My husband doesn’t like that I’ve gained weight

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Hi Meredith,

I love your column and your commenters. I am looking for your (and their) honest advice. My husband is 40 and I'm almost there, have been married for 12 years, together for many more, and have a school-age son. Since having our son, I have gained a lot of weight, and cycle between losing and gaining. During COVID, I gained a lot of the weight back, and have been struggling to lose again.

My husband hates it when I'm overweight. He says he sees me stress eat and is concerned about my health. It's hard for me to believe this and I feel like it's solely about attractiveness. He says it's partly about attractiveness. Per his encouragement, I’m back to seeing a therapist to address depression brought on by COVID. Honestly, I am quite embarrassed to tell anyone my husband thinks I'm fat. My husband is no stud muffin and is somewhat overweight, but has maintained the same weight for years. Overall we are both physically active, and my extra weight does not prevent me from that.

I am so hurt by his comments and feel it is one of the worst things you can say to a woman, that she is overweight and not as attractive. I would love to know what you and your commenters think. I am not sure if he is just being honest and I should respect that and not take it so personally ... or is this really a low move and grounds for separation. I would love other people's views on it. Our relationship has had its ups and downs, however overall, we care about each other, share the same values, have common interests, and built a good life together. I'm so hurt and feel like I can't let this go, but should I?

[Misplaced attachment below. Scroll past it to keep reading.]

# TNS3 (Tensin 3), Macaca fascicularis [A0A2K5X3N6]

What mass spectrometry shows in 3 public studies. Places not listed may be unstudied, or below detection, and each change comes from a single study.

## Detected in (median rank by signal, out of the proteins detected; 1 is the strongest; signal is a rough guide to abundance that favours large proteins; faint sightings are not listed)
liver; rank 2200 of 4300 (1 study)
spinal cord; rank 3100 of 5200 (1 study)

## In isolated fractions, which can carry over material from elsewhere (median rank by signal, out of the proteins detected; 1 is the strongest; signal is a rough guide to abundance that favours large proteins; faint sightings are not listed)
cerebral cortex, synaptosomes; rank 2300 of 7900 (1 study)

- Stuck


First, I just want to remind you that everyone's routines have been in flux because of the pandemic. You are not alone in feeling like you've had less control over your mind and body during such a strange time.

Second, it is possible that your husband is concerned about your health, and that it's not just about attraction. The doesn't mean the other comments don't hurt. I'm sure there are some people who don't mind this kind of honesty, but you're not one of them (at the very least, you didn’t like his delivery), and that's OK.

I'm glad you're seeing a therapist because it's a way to figure out which of these feelings are about you, and which are about the way you communicate with your husband. Talk to this professional about how to tell your husband how to best communicate with you about his concerns. It's possible he doesn’t know when he crosses the line into cruel. Also, it would be nice to hear, "And of course I'm madly in love with you and love the life we've built, no matter what" at the end of any of these conversations. Maybe he believes that's implied.

We're coming out of a very complicated year, and I think a lot of couples are exhaling and figuring out how to be loving after conflicts about space, parenting, food, rules for seeing others, etc. Your hurt is real and I don't want you to ignore it or push it into some box of feelings that gets shut forever. I do want you to ask this therapist how to give your marriage the chance to get better.

I also want you to use therapy talk about yourself a lot. What you want, what you like, what stresses you out. Consider this the beginning of the process. No need to make decisions about anything right this second.

– Meredith

Readers? Thoughts on tough love and honest when it hurts?